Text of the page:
What factors influence Harry Davis’ composite WACC?

What factors influence Harry Davis’ composite WACC?




MINI CASE 


During the last few years, Harry Davis Industries has been too constrained by the high cost of capital to make many capital investments. Recently, though, capital costs have been declining, and the company has decided to look seriously at a major expansion program that had been proposed by the marketing department. Assume that you are an assistant to Leigh Jones, the financial vice-president. Your first task is to estimate Harry Davis’ cost of capital. Jones has provided you with the following data, which she believes may be relevant to your task: 1.The firm's tax rate is 40 percent. 2.The current price of Harry Davis’ 12 percent coupon, semiannual payment, non-callable bonds with 15 years remaining to maturity is $1,153.72. Harry Davis does not use short-term interest-bearing debt on a permanent basis. New bonds would be privately placed with no flotation cost. 3.The current price of the firm's 10 percent, $100 par value, quarterly dividend, perpetual preferred stock is $113.10. Harry Davis would incur flotation costs of $2.00 per share on a new issue. 4.Harry Davis’ common stock is currently selling at $50 per share. Its last dividend (d0) was $4.19, and dividends are expected to grow at a constant rate of 5 percent in the foreseeable future. Harry Davis’ beta is 1.2; the yield on t-bonds is 7 percent; and the market risk premium is estimated to be 6 percent. For the bond-yield-plus-risk-premium approach, the firm uses a 4 percentage point risk premium. 5.Harry Davis’ target capital structure is 30 percent long-term debt, 10 percent preferred stock, and 60 percent common equity. To structure the task somewhat, Jones has asked you to answer the following questions.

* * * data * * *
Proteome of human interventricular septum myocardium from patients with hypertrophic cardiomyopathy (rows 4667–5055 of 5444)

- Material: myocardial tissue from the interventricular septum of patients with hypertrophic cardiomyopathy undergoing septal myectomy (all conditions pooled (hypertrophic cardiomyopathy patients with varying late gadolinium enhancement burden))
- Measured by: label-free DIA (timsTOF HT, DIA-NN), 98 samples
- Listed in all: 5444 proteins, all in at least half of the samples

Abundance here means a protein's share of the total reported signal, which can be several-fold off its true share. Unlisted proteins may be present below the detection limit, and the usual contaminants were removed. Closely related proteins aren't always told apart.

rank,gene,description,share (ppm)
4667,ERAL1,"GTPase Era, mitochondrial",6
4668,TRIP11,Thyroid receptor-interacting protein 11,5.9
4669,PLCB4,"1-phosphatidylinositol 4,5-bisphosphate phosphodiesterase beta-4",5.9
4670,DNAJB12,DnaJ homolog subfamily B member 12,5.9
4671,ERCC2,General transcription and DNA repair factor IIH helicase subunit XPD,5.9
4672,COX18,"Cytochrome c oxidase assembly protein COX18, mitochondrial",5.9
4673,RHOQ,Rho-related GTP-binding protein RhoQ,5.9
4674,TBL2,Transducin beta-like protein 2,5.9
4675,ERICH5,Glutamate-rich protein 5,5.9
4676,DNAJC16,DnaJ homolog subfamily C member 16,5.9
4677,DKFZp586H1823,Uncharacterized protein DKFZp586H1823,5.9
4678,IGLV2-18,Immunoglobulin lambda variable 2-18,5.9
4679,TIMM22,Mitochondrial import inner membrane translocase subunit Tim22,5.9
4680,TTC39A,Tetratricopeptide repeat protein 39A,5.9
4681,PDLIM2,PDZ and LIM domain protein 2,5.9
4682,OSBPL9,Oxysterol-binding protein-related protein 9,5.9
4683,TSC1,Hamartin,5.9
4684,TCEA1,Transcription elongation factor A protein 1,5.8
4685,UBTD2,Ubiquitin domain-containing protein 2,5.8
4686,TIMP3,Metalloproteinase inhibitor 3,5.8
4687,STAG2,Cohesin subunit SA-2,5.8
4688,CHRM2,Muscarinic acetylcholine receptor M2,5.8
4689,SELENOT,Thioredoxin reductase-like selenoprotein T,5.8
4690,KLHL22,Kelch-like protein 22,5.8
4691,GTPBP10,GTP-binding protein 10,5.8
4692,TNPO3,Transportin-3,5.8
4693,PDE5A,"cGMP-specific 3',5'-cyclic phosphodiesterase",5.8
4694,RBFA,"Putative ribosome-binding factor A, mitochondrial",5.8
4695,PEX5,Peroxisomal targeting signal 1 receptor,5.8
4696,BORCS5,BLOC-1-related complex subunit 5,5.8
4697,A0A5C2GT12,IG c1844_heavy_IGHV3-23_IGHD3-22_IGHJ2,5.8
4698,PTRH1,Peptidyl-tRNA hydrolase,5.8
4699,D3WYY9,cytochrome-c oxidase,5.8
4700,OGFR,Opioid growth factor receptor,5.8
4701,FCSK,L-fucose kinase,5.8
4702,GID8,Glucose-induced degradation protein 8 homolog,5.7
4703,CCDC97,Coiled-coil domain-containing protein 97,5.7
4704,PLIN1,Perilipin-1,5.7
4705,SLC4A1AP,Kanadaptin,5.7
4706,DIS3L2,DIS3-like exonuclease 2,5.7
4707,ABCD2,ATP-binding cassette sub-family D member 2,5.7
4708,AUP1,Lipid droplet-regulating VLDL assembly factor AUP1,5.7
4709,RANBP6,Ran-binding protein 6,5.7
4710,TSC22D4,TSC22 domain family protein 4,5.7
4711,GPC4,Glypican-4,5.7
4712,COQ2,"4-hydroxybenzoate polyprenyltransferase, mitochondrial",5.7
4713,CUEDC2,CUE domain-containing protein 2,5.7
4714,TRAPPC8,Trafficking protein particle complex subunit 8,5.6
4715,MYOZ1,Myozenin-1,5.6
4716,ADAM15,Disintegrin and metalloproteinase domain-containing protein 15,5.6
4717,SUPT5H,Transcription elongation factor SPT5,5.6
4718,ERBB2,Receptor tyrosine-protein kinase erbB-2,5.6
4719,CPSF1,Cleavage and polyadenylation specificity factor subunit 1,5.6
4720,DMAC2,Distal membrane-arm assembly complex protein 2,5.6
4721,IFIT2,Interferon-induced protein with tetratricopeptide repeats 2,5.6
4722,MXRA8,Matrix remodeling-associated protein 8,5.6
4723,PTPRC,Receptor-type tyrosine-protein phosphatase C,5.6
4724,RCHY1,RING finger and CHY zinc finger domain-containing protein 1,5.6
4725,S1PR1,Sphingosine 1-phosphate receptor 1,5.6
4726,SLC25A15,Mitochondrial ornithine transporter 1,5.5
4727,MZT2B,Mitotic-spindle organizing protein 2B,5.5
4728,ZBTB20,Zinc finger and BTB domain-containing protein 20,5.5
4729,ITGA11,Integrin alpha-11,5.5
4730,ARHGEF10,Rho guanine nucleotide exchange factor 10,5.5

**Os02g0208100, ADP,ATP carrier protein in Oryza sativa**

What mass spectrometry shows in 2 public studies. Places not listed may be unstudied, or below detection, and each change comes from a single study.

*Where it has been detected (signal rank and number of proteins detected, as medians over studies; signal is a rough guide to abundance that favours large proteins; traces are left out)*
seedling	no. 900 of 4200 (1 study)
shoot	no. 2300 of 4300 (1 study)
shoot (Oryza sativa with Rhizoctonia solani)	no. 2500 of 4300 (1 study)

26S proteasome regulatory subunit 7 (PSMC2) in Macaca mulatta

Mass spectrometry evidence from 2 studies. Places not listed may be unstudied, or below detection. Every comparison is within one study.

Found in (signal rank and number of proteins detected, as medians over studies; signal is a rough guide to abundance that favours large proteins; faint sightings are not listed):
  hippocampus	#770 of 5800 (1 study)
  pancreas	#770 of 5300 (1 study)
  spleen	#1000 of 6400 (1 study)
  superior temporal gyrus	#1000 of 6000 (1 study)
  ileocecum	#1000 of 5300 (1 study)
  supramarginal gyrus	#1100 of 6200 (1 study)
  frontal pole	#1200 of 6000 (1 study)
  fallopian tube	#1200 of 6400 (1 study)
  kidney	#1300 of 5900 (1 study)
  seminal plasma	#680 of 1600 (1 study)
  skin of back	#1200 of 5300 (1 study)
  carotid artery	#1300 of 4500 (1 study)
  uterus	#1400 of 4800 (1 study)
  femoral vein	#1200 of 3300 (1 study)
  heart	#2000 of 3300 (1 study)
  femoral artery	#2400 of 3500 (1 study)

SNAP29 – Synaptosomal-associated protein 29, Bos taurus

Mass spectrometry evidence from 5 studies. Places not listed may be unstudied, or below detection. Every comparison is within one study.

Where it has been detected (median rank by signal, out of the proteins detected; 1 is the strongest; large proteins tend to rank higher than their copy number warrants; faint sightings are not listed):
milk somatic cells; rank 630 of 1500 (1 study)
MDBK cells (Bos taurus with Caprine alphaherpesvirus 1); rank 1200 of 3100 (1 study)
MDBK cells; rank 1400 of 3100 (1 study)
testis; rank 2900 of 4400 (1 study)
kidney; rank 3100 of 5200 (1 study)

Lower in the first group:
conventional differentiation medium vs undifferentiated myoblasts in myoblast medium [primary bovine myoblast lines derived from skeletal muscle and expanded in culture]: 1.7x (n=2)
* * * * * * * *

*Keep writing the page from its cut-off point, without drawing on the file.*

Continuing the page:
Common Stock
Common stock is an equity component that represents the worth of stock owned by the shareholders of the company. The common stock represents the par value of the shares outstanding at a balance sheet date. Public companies can trade their stocks on...
Bonds
When companies need to raise money, issuing bonds is one way to do it. A bond functions as a loan between an investor and a corporation. The investor agrees to give the corporation a specific amount of money for a specific period of time in exchange...
Capital Structure
Capital structure refers to a company’s outstanding debt and equity. The capital structure is the particular combination of debt and equity used by a finance its overall operations and growth. Capital structure maximizes the market value of a...
Cost Of Capital
Cost of capital refers to the opportunity cost of making a specific investment . Cost of capital (COC) is the rate of return that a firm must earn on its project investments to maintain its market value and attract funds. COC is the required rate of...
Dividend
A dividend is a distribution of a portion of company’s earnings, decided and managed by the company’s board of directors, and paid to the shareholders. Dividends are given on the shares. It is a token reward paid to the shareholders for their...
Maturity
Maturity is the date on which the life of a transaction or financial instrument ends, after which it must either be renewed, or it will cease to exist. The term is commonly used for deposits, foreign exchange spot, and forward transactions, interest...